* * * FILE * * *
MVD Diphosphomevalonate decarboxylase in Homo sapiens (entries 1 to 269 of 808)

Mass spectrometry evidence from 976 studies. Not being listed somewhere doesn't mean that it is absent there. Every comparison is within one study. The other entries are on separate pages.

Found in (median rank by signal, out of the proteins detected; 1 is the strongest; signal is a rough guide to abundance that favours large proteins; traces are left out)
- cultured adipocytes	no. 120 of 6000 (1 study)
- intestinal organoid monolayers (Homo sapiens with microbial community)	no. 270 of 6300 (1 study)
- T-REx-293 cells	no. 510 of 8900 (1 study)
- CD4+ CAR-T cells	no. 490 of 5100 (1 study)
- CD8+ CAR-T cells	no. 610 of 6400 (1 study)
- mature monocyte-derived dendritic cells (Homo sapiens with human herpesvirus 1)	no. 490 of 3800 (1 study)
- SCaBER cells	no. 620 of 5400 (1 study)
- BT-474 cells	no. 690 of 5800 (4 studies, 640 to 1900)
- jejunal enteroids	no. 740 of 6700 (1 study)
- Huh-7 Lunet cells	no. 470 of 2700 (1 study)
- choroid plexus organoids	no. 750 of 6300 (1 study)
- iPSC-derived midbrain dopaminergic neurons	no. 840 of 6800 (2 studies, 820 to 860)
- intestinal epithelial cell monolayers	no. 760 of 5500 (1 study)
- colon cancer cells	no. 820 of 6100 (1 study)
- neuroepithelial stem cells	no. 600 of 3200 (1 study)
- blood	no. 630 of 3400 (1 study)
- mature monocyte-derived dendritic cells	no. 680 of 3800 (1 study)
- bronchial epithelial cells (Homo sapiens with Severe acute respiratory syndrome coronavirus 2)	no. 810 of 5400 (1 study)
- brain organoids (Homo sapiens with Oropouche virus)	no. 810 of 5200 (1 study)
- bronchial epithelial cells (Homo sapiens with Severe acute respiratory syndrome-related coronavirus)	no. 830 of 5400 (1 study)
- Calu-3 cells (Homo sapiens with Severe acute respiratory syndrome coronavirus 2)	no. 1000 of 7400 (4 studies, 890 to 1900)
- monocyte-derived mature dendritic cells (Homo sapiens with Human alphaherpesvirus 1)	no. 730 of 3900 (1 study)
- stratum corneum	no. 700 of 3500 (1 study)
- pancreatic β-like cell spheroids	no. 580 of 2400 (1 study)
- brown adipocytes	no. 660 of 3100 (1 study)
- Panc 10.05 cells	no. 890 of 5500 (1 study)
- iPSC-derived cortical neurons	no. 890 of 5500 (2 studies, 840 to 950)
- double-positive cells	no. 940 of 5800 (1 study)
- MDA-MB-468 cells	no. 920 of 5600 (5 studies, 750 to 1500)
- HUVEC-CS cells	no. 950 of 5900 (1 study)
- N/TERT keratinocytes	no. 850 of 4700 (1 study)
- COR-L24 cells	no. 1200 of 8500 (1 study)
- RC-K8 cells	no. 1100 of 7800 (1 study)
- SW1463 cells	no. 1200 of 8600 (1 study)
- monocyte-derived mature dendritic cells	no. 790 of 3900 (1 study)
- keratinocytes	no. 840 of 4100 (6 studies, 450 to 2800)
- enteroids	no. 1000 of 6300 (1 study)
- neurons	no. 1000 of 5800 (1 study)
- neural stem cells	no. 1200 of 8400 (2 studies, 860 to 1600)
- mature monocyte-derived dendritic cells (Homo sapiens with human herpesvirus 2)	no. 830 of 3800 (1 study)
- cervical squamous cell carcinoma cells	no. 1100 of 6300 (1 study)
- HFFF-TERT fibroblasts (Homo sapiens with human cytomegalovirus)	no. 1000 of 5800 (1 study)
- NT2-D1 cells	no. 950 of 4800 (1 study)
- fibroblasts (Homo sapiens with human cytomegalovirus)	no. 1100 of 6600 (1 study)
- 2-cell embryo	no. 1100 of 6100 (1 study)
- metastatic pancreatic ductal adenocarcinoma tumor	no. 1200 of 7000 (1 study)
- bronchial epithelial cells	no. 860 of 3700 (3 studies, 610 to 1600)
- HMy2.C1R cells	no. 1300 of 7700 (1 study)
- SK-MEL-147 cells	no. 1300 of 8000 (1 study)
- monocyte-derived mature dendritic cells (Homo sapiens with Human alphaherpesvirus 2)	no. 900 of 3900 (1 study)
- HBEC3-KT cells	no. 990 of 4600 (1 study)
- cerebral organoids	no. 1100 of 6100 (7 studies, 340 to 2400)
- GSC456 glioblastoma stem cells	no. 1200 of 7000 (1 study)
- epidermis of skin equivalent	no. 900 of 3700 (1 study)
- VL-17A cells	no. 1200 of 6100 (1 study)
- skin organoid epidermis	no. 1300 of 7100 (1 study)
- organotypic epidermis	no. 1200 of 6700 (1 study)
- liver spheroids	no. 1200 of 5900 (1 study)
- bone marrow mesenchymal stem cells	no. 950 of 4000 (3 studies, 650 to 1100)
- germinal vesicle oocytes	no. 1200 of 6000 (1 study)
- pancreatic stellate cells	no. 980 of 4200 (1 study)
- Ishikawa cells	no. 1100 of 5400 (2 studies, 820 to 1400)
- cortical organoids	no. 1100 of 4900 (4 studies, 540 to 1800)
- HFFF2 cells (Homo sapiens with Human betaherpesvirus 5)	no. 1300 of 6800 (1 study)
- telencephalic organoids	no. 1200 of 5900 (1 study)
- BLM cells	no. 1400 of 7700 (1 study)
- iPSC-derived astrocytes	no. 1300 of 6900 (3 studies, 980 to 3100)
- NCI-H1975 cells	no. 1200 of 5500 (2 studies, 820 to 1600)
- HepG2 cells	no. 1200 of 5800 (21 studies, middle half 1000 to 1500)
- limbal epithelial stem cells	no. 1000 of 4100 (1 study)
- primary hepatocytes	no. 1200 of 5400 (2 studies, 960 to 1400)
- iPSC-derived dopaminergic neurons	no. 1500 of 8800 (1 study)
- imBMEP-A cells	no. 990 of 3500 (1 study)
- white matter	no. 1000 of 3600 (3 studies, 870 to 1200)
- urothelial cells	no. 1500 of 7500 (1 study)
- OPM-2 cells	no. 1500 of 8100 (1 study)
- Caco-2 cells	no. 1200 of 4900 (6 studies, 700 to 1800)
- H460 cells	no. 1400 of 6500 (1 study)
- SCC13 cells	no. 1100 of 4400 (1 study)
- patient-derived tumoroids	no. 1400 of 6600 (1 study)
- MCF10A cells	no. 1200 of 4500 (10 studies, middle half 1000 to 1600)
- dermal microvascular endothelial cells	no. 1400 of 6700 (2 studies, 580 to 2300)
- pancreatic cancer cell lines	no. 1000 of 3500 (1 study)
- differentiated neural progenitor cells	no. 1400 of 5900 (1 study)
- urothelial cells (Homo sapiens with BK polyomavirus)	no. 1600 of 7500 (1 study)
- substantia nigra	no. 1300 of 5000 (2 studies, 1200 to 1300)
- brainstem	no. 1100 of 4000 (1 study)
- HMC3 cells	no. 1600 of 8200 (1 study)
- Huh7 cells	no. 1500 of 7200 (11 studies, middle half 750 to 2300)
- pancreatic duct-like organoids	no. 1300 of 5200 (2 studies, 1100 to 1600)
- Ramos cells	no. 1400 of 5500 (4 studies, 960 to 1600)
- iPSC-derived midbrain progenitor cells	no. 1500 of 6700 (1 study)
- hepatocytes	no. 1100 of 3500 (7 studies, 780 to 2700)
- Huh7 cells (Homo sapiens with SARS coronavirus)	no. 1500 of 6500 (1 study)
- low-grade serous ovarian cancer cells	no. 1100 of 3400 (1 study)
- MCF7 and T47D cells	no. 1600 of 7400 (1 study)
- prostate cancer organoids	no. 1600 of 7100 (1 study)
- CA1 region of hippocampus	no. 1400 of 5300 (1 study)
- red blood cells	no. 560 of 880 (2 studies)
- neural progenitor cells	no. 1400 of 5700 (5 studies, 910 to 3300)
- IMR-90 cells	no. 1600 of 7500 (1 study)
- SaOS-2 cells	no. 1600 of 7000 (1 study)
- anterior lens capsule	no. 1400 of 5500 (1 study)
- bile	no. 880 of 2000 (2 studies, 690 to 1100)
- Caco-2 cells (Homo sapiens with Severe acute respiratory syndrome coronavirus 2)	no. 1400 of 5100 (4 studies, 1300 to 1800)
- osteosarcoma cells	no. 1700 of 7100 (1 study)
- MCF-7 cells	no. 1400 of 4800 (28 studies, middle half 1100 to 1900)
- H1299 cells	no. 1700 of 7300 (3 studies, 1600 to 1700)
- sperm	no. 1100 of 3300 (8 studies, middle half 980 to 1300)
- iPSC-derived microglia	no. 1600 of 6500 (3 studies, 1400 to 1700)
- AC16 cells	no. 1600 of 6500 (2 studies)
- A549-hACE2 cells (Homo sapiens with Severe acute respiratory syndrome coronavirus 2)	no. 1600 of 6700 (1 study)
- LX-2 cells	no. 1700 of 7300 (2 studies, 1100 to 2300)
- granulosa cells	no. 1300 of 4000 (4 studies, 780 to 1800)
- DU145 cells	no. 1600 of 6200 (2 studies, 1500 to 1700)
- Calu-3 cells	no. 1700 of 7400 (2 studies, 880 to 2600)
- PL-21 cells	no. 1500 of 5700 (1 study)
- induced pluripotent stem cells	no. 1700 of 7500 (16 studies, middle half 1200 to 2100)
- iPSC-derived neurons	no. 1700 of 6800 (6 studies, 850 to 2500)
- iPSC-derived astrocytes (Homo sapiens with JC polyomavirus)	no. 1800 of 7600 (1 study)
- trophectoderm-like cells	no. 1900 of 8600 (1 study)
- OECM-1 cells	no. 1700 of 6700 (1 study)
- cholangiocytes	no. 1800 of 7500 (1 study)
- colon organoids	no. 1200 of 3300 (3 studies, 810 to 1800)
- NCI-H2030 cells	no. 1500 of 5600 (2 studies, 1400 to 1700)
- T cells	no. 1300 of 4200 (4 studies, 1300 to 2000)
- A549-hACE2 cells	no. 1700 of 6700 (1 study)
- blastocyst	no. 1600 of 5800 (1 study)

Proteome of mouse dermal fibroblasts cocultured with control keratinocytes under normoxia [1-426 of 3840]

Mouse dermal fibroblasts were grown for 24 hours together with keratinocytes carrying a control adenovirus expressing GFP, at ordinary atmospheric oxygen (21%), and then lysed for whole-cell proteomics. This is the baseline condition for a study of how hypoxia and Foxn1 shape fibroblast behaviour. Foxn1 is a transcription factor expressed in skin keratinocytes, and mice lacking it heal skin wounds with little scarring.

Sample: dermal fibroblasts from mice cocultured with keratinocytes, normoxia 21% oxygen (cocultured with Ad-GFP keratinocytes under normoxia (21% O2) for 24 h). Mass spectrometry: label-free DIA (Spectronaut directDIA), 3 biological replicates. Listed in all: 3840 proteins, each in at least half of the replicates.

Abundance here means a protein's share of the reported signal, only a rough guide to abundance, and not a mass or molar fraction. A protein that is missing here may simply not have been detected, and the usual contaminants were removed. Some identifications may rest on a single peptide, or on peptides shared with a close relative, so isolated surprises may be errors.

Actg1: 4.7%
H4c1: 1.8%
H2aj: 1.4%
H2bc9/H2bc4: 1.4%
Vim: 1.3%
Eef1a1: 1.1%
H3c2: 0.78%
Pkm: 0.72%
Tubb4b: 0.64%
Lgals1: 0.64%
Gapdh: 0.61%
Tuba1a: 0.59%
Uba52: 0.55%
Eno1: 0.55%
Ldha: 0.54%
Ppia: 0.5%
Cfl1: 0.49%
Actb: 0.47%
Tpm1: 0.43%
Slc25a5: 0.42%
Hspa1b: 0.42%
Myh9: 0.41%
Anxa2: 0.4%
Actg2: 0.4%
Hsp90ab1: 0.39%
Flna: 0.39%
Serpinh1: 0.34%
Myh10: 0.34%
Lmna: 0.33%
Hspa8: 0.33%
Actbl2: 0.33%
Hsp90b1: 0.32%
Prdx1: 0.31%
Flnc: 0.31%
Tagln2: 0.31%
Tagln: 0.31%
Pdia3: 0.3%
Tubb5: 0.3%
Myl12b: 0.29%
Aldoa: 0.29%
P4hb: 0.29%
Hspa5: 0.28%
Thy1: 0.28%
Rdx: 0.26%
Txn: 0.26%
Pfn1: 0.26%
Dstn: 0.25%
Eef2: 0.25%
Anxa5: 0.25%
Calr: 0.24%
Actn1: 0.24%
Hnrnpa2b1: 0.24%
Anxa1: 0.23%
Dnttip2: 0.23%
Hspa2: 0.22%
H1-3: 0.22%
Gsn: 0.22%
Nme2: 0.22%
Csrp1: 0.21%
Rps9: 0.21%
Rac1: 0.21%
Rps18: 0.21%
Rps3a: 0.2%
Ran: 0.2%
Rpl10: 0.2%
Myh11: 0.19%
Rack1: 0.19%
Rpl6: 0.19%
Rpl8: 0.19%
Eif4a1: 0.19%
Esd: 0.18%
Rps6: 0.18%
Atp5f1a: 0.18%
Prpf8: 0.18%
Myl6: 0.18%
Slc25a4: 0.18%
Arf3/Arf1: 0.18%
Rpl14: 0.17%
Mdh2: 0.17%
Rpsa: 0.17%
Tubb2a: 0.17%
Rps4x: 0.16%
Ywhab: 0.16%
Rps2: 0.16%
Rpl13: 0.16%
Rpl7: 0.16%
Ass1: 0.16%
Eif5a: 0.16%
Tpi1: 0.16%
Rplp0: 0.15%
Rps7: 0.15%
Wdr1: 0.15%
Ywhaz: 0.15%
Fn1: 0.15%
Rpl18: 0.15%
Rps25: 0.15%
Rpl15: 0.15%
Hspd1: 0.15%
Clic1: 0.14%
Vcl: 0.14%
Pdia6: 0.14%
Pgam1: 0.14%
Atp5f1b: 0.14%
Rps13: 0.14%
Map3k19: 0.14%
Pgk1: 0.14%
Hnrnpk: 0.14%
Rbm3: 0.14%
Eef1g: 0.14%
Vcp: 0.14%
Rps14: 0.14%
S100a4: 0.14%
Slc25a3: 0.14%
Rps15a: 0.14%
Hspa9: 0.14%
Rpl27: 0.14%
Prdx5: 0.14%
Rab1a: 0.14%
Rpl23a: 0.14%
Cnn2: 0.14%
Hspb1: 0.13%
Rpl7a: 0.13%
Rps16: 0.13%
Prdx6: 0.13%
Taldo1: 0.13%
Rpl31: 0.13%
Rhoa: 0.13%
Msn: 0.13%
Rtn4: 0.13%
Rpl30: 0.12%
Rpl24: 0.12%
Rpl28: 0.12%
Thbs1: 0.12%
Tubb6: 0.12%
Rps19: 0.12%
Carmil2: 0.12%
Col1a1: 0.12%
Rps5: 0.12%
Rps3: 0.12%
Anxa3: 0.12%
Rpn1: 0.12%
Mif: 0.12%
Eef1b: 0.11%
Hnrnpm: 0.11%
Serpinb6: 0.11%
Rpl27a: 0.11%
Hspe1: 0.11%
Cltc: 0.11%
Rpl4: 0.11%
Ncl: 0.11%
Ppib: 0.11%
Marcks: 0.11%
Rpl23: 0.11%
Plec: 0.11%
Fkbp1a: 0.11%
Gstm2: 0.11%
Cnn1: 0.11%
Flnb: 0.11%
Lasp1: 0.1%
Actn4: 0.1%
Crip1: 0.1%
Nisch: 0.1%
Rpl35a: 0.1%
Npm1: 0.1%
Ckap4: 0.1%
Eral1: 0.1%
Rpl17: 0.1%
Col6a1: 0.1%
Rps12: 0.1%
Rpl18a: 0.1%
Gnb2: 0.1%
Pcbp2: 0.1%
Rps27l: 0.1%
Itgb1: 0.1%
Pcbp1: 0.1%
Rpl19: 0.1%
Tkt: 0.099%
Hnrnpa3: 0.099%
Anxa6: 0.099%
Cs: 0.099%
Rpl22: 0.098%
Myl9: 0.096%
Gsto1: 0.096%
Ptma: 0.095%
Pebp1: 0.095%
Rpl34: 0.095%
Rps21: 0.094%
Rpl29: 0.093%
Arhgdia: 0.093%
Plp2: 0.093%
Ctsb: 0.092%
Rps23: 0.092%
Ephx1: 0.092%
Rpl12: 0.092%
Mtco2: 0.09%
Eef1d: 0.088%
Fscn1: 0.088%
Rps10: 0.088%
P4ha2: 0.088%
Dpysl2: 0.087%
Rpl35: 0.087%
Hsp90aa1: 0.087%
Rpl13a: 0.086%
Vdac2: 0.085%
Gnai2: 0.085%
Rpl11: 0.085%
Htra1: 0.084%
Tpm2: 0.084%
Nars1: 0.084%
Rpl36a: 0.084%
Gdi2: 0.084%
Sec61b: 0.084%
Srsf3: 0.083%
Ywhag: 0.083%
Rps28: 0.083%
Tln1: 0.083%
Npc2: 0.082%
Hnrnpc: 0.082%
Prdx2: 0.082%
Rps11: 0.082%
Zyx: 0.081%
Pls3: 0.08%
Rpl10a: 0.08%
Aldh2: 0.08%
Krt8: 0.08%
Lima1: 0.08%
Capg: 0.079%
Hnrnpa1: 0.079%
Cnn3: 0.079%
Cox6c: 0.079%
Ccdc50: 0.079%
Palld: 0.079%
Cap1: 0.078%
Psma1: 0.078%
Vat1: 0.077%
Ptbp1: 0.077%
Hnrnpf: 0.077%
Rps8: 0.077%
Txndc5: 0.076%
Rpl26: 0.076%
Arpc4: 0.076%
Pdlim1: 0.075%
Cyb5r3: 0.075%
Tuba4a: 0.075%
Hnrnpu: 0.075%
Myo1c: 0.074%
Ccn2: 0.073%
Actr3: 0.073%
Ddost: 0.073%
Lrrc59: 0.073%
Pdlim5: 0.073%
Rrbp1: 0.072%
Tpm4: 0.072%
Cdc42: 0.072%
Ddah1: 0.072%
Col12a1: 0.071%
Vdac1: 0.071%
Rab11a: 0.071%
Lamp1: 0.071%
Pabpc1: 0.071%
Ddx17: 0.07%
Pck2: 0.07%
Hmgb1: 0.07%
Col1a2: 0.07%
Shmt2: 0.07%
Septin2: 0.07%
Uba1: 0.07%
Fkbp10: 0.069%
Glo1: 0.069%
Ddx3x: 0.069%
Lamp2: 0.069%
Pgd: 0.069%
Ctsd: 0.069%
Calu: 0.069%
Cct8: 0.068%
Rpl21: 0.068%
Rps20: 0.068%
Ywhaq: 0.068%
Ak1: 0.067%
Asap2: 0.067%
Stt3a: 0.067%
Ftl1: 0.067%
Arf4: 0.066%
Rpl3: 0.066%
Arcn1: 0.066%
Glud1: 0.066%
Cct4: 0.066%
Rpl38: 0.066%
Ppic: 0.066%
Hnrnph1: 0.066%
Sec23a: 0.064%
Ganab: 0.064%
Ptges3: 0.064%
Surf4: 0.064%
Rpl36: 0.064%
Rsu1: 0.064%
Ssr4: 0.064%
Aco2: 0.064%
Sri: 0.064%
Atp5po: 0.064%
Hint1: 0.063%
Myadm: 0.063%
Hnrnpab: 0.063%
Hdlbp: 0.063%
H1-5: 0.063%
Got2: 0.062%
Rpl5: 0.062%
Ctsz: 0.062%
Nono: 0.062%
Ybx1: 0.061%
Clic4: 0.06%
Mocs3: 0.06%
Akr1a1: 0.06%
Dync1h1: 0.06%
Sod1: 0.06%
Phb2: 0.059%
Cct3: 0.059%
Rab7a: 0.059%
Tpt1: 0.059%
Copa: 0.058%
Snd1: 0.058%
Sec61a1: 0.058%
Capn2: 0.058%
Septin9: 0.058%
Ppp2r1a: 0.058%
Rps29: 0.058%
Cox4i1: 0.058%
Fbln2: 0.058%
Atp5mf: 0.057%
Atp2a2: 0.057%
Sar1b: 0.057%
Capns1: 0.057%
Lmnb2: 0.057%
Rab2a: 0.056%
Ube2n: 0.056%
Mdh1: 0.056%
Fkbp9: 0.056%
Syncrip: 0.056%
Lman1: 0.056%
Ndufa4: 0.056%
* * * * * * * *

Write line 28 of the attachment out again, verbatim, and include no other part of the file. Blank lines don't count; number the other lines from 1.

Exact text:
- brown adipocytes	no. 660 of 3100 (1 study)